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Michigan commit J.J. McCarthy keeps eye on end goal, adjusts to life away from home

Angelique S. Chengelis
The Detroit News

For as long as he can remember, quarterback J.J. McCarthy, a 2021 Michigan commit, has had tunnel-vision focus on football, and that’s what he relied on the first few days after settling into his new high school and temporary life in Florida.

Away from his family back in Illinois, McCarthy, who announced in May he would transfer to IMG Academy in Bradenton, Florida, for his senior year, is in the midst of preseason practice getting ready for the Ascenders’ season opener in late August.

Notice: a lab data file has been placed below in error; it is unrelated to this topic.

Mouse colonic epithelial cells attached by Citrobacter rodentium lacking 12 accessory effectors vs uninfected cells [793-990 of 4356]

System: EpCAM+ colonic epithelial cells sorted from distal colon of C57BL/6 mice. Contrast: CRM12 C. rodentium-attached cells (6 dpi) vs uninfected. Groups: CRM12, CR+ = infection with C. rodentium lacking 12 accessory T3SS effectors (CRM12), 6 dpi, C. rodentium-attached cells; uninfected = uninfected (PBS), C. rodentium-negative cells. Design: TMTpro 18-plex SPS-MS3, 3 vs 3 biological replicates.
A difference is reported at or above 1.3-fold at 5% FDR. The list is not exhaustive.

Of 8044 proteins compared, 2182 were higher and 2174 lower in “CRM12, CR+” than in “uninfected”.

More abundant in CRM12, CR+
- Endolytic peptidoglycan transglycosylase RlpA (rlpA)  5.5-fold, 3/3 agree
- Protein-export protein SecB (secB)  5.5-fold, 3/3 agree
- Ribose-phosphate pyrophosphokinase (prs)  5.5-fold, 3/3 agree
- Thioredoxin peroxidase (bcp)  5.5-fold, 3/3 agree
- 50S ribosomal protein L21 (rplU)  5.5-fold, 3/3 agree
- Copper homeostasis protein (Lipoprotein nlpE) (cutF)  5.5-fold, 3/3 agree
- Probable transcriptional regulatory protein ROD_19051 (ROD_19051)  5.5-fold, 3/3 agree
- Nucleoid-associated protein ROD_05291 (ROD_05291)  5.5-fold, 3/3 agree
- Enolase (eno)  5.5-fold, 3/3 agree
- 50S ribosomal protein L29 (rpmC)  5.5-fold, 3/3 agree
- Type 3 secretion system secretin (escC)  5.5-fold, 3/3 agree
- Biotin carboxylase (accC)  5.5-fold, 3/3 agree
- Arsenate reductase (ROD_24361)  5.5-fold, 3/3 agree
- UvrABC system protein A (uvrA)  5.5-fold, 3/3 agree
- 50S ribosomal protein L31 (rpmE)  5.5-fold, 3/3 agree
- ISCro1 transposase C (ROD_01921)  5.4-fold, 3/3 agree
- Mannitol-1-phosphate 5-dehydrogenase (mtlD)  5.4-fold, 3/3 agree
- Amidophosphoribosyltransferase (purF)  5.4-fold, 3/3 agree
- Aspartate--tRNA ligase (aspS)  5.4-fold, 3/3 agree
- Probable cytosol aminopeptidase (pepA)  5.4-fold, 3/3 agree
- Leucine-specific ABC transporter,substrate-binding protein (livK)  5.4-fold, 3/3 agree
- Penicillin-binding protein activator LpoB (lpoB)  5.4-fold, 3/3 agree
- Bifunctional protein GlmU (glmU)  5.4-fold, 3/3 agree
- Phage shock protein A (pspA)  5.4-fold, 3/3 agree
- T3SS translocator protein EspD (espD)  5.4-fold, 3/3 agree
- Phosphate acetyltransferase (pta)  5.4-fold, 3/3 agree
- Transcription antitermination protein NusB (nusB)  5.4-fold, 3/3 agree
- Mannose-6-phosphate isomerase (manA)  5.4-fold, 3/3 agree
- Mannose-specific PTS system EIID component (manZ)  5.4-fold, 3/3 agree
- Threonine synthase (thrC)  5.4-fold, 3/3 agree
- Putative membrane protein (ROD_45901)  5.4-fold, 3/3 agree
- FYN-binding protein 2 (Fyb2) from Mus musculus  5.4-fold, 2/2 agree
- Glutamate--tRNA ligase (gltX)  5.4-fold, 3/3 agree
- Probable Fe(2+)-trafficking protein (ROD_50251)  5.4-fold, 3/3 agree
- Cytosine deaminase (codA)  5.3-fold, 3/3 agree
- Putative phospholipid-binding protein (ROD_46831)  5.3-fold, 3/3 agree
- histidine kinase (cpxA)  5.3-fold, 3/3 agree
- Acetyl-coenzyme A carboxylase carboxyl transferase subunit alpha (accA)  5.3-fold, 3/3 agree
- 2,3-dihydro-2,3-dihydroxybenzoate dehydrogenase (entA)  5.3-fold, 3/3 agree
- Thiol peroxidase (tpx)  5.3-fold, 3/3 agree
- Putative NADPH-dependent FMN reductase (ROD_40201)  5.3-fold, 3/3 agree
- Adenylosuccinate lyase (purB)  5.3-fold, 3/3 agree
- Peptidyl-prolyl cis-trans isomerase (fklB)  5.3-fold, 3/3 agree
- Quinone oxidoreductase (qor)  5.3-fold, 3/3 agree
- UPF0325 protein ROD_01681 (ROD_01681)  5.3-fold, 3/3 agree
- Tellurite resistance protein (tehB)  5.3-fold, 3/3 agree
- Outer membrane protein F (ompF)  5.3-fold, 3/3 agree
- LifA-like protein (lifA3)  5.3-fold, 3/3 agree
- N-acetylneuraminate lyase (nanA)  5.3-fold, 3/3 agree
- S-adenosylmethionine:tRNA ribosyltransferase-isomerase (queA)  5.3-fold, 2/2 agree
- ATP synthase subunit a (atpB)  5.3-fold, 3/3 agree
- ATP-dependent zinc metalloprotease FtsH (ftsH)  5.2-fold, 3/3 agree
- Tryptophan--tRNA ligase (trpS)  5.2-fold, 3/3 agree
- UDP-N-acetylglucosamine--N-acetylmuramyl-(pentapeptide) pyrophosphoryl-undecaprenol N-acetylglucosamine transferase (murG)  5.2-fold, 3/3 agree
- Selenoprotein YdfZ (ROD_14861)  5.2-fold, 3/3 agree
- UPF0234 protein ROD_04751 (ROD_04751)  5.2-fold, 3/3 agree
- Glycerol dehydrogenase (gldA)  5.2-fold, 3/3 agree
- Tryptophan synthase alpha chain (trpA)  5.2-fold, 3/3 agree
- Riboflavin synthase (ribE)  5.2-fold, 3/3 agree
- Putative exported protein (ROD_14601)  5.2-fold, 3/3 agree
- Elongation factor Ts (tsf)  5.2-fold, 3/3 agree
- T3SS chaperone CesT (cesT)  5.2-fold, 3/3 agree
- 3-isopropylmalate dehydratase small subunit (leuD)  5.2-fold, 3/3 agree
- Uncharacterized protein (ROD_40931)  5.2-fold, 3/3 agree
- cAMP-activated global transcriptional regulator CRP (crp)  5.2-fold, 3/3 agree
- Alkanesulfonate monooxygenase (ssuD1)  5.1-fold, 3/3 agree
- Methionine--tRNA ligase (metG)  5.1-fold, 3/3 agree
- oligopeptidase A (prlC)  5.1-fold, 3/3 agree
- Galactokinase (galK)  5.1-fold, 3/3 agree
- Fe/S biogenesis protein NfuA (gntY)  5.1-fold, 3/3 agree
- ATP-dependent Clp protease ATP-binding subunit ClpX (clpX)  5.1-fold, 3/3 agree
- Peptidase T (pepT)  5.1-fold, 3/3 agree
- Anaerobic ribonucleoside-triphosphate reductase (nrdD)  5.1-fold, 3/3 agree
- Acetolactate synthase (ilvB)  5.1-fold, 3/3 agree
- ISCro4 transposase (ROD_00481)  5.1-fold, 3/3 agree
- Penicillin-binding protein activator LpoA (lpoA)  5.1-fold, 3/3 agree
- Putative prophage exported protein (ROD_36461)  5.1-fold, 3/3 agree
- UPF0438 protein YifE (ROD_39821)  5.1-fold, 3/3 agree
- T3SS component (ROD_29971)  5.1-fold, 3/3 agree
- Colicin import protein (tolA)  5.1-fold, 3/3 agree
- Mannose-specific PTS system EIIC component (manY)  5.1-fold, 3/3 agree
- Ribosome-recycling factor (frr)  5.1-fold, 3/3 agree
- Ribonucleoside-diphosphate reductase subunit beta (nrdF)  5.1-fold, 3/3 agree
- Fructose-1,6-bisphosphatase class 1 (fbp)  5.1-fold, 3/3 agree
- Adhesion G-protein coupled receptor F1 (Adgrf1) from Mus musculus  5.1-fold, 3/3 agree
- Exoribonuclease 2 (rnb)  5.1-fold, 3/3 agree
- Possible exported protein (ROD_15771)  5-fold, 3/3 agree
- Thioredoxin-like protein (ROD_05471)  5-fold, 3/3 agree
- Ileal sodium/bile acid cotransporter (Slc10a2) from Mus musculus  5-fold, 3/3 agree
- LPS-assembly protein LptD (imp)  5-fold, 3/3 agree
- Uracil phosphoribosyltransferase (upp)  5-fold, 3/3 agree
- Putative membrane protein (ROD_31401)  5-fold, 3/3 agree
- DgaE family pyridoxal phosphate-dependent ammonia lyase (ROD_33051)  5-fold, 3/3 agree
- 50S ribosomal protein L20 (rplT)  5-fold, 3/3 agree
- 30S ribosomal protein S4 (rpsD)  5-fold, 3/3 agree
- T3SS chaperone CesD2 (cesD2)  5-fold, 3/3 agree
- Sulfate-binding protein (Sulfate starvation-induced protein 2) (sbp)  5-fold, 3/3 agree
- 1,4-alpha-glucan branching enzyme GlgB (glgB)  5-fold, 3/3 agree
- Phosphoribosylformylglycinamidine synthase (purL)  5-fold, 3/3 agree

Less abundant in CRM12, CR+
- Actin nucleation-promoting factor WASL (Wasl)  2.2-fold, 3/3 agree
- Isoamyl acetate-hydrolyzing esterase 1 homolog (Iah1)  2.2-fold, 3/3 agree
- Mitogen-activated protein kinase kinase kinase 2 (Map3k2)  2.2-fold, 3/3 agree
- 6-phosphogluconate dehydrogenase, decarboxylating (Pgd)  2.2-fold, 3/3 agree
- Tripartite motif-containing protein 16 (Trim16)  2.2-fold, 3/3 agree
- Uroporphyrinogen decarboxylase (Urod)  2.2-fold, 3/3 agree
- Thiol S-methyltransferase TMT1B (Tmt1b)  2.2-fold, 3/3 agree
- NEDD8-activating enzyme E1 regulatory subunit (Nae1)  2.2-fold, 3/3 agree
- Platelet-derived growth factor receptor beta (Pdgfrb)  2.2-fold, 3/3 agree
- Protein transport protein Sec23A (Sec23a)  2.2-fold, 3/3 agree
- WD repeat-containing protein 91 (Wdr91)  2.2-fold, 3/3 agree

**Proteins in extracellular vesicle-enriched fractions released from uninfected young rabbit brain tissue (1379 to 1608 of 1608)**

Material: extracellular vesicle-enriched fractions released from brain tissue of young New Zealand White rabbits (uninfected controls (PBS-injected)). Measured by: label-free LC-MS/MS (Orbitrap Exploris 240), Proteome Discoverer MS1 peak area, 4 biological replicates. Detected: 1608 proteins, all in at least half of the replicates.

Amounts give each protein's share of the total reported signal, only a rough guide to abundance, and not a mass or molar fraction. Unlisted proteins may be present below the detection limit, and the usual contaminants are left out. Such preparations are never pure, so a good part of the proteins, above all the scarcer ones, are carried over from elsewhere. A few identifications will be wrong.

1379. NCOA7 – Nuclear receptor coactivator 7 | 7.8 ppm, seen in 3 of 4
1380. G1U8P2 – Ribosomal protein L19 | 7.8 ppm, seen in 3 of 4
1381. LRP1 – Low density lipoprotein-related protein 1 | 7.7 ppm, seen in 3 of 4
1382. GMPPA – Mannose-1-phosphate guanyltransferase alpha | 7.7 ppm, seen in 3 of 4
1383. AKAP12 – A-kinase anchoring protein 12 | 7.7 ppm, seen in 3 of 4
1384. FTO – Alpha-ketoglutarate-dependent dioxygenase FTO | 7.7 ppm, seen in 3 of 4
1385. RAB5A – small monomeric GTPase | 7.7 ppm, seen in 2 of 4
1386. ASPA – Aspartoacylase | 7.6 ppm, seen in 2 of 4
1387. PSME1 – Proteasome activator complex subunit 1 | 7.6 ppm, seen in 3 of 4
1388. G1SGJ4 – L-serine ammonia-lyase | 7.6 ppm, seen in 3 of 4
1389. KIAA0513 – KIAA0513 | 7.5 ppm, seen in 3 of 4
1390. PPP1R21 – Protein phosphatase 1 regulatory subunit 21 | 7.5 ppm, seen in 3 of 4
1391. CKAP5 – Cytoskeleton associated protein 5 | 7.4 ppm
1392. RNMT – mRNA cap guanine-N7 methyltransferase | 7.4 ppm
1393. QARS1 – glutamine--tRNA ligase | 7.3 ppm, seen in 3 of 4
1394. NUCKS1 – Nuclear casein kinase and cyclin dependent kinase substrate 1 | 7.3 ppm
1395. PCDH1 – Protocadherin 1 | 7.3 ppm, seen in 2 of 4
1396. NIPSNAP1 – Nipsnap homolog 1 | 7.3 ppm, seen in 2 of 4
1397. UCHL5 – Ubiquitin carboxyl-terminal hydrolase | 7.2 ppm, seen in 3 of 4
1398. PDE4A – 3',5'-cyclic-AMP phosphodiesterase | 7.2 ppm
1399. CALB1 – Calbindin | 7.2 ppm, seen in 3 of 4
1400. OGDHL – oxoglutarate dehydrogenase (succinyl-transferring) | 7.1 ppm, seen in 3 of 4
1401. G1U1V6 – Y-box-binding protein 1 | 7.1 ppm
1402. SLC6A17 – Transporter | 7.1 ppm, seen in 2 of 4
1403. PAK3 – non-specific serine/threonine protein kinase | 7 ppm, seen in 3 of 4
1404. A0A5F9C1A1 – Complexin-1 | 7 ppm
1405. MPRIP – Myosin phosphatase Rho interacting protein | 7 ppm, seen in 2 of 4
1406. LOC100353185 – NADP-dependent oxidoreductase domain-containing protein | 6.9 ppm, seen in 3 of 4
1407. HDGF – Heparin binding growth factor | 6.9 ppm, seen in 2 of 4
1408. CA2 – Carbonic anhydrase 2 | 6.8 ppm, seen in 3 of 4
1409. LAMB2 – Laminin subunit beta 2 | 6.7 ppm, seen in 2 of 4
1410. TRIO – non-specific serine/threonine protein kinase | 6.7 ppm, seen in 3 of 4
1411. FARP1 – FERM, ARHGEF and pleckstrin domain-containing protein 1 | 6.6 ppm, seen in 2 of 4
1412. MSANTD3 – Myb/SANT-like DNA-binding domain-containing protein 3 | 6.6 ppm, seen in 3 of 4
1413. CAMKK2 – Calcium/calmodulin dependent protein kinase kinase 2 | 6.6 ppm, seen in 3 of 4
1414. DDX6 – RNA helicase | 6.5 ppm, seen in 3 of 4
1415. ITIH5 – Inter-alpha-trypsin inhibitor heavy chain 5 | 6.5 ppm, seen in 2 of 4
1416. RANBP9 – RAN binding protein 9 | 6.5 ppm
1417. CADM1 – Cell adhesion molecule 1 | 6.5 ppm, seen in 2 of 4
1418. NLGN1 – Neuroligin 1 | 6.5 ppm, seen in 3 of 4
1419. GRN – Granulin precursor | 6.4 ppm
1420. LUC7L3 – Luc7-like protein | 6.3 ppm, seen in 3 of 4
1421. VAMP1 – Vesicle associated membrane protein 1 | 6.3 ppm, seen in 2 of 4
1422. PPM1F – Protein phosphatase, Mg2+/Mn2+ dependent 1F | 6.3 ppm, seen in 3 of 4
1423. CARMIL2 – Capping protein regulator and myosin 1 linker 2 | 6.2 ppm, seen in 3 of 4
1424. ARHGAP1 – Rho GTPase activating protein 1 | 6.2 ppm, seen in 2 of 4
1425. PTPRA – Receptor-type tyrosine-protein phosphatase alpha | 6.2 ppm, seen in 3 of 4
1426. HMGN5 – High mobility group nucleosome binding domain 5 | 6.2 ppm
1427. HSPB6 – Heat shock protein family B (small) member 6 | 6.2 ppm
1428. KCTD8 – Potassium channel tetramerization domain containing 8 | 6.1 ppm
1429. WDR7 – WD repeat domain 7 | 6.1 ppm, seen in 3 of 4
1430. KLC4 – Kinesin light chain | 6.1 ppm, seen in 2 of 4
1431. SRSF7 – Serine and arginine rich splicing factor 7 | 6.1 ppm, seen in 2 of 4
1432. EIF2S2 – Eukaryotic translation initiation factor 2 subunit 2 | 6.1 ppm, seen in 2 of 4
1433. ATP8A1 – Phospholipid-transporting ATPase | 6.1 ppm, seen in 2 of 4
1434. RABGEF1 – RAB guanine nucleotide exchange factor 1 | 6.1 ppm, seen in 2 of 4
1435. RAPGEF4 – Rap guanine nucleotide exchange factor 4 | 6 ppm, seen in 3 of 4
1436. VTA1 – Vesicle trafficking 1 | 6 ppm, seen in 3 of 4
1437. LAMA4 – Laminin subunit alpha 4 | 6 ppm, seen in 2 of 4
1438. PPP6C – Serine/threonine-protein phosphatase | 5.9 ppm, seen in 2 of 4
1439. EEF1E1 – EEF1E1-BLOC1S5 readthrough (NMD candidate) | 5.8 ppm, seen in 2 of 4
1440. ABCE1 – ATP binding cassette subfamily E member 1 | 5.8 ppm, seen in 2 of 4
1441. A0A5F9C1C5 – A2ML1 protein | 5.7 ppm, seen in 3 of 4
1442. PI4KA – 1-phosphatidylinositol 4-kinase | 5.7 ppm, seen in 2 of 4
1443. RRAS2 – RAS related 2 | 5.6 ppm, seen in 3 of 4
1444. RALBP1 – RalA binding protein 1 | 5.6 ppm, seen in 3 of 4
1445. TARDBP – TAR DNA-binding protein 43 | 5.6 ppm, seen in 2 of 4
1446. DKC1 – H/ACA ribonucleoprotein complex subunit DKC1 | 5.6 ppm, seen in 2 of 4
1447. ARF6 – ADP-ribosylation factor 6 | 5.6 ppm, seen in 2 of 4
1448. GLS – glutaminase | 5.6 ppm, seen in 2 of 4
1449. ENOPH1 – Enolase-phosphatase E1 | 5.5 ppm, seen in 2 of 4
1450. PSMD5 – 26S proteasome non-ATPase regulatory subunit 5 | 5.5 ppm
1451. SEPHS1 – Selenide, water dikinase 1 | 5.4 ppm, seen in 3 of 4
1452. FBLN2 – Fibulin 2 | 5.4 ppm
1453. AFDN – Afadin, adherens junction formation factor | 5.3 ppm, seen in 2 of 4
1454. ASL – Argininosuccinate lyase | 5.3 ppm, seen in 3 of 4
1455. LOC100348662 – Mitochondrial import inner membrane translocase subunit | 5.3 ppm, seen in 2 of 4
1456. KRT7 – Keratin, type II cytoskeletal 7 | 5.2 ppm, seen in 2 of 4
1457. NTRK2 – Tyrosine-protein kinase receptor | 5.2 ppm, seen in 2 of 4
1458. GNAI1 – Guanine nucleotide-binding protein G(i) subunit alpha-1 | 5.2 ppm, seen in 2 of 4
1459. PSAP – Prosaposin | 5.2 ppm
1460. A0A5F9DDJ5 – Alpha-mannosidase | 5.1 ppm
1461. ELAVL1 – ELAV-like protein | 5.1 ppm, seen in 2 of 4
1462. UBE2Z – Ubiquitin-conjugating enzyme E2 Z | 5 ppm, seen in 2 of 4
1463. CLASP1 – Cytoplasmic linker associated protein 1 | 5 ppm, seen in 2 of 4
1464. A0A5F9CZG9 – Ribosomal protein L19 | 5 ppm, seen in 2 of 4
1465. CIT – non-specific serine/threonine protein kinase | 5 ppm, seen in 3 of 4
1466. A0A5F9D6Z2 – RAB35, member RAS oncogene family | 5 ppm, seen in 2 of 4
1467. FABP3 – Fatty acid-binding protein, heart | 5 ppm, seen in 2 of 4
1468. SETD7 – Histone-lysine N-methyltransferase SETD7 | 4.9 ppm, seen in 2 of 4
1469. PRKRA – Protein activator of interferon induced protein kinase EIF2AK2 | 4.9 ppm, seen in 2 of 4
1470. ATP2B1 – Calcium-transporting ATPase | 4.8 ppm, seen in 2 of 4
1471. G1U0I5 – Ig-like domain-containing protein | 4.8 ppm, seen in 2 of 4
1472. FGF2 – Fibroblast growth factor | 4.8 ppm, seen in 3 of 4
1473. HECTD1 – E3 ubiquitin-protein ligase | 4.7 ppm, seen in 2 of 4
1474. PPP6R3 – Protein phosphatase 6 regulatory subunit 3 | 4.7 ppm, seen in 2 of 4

McCarthy led Nazareth Academy in Illinois to three straight state championship games, winning one title as a sophomore in 2018, and he was motivated to lead the team back to another title this fall, but a few things altered that plan. There was uncertainty about Illinois high school athletics because of the COVID-19 pandemic, and weighing more heavily was his desire to enroll early at Michigan in January, something that wasn’t going to happen if he remained at Nazareth. He will graduate from IMG in December.

J.J. McCarthy is ranked the No. 2 pro-style quarterback in the 2021 class by the 247Sports composite.